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The Causes of Gum Recession and Your Options for Treatment and Prevention

By Patrick Casey on July 03, 2014

A patient smiles in a white roomWe take all dental problems seriously here at Smile Montreal. Both Dr. Charles Casey and Dr. Patrick Casey believe that addressing the major and minor dental health issues is the key to a beautiful and healthy smile. This is why we offer comprehenseive dental care, including advanced reconstructive dentistry and state-of-the-art cosmetic treatments as well. We also focus on the health of the teeth as well as the gums, because periodontal health is crucial for total wellness.

One problem that many people take for granted is gum recession, which we'd like to consider right now.

About Gum Recession

Gum recession refers to the loss of gum tissue along the gumline. When this happens, more of the tooth and its root structure is exposed.

Why Gum Recession Is a Serious Dental Health Issue

Apart from being aesthetically unappealing, there are many reasons why gum recession is bad for your dental health.

For one, gum recession makes it more likely for plaque and tartar to build up at the gumline, which can lead to serious tooth decay and even the infection of a tooth if left untreated. In addition, the loss of gum tissue can make your teeth loose and more likely to fall out.

If you sense tooth sensitivity, it's often a warning sign of gum recession taking place. Be sure to have your dentist check this out right away.

The Common Causes of Gum Recession

Some of the most common causes of gum recession are as follows:

  • Gum Disease - One of the common symptoms of the bacterial infection of the gums is gum recession. The recession becomes more severe in advanced cases of gum disease.
  • Poor Dental Hygiene - If you do not brush your teeth or floss, there is a greater likelihood of gum disease and tooth decay taking place.
  • Aggressive Brushing of the Teeth - A common cause of gum recession that many people do not consider is aggressive tooth brushing. This trauma to the gums will cause recession over time.
  • Tobacco Products - Both smoking and the use of chewing tobacco increase the likelihood of gum recession.
  • Tooth Grinding (Bruxism) - Tooth grinding isn't just a cause of tooth damage and TMJ disorders. The tension and pressure can lead to gum recession as well.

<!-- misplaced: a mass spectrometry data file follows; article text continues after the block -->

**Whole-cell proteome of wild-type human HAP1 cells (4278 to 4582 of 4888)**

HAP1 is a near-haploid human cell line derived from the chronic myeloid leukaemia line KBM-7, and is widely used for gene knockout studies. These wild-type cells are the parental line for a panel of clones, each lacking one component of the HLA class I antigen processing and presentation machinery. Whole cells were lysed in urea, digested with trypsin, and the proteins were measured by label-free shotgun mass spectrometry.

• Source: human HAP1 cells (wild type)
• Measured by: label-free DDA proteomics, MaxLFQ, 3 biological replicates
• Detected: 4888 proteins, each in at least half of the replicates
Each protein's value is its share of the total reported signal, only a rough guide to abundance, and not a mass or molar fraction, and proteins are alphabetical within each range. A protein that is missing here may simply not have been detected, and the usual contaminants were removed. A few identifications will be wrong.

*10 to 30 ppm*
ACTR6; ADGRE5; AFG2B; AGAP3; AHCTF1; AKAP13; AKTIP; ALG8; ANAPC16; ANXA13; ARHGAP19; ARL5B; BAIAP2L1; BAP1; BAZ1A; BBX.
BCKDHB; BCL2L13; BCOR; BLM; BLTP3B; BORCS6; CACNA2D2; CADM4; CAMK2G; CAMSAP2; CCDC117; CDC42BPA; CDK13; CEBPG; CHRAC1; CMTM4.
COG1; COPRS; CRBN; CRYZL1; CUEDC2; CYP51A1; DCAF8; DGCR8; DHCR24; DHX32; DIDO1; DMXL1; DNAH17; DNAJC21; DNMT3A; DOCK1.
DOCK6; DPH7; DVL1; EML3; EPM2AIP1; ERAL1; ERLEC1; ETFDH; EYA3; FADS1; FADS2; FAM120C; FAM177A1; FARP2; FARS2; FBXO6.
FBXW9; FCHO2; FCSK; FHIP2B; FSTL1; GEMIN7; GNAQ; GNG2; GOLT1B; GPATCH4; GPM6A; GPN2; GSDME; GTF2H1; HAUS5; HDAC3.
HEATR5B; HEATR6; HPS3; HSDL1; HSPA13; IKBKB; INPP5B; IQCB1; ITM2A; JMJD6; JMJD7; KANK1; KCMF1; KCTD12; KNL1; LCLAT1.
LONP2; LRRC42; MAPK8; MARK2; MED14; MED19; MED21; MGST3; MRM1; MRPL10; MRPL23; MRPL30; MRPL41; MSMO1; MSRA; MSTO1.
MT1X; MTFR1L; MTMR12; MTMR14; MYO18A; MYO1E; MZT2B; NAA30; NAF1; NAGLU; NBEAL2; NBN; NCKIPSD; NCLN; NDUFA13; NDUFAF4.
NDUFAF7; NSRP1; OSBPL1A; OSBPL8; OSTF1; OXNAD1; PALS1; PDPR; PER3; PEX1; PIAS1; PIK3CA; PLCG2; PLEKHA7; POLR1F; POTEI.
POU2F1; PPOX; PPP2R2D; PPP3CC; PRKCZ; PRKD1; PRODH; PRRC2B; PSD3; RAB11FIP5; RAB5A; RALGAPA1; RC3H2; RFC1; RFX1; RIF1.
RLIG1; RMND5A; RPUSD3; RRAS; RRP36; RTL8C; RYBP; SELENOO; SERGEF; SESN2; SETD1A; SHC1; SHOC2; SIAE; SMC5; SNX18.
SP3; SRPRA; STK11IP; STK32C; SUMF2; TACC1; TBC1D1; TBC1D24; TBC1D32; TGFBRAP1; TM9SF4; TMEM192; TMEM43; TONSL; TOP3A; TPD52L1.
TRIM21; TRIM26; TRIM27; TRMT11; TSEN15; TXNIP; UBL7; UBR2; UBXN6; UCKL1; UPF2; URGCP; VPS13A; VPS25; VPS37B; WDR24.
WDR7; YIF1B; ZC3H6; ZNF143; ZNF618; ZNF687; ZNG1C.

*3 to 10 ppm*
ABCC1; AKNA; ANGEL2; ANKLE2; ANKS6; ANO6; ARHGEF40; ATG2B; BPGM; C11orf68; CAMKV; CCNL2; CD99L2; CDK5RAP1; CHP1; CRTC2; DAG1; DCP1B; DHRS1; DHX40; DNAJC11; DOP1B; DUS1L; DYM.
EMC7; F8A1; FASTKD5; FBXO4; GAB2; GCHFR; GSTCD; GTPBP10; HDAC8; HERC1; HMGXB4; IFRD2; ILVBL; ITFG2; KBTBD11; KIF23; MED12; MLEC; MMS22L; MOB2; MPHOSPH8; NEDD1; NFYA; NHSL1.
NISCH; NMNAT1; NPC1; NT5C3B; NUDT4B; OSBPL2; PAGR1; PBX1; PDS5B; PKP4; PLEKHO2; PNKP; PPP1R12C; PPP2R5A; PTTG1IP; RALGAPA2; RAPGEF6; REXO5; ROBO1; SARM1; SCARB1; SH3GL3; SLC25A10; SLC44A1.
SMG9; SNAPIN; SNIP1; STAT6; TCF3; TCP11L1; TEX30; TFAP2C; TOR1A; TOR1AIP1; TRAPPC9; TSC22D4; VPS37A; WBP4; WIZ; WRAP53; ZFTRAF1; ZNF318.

• Lip and Tongue Piercings - Over time, the gum tissue can recede if piercings make constant contact.

Treatment Options for Gum Recession

The ideal treatment option for gum recession will be based on the nature of the patient's dental health.

If the gum recession is the result of gum disease, it's first important to get the gum disease under control. This is usually done with antiseptic rinses and possibly the use of antibiotics. More invasive therapies may be used for serious cases of gum disease (i.e., periodontitis and advanced periodontitis). Deep cleanings may be performed to address decay and other issues along the gumline and tooth root as well.

Once any other issues are under control, treating gum recession will involve grafting procedures that will rebuild the gumline. These grafting procedures can use artificial soft tissue grafts or donor tissue often taken from the patient's palate. This tissue is sutured into place to ensure a fuller and healthier gumline.

Tips for Preventing Gum Recession

The following tips will help you prevent gum recession:

  • Use a toothbrush with soft bristles to minimize gum damage
  • Brush your teeth at least twice a day
  • Floss your teeth at least every night
  • Quit using tobacco products (or just don't start)
  • Visit your dentist twice a year for regular dental maintenance

Learn More About Improving Your Periodontal Health

If you would like more information about improving your periodontal health, we encourage you to contact our advanced dental care office today. The team at Smile Montreal is eager to meet you in person to discuss your dental health needs and how we can best address them.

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Westmount Office

4695 Rue Sherbrooke O
Westmount, QC H3Z 1G2

Open Today 7:00am - 3:00pm

More Info Directions (514) 937-6558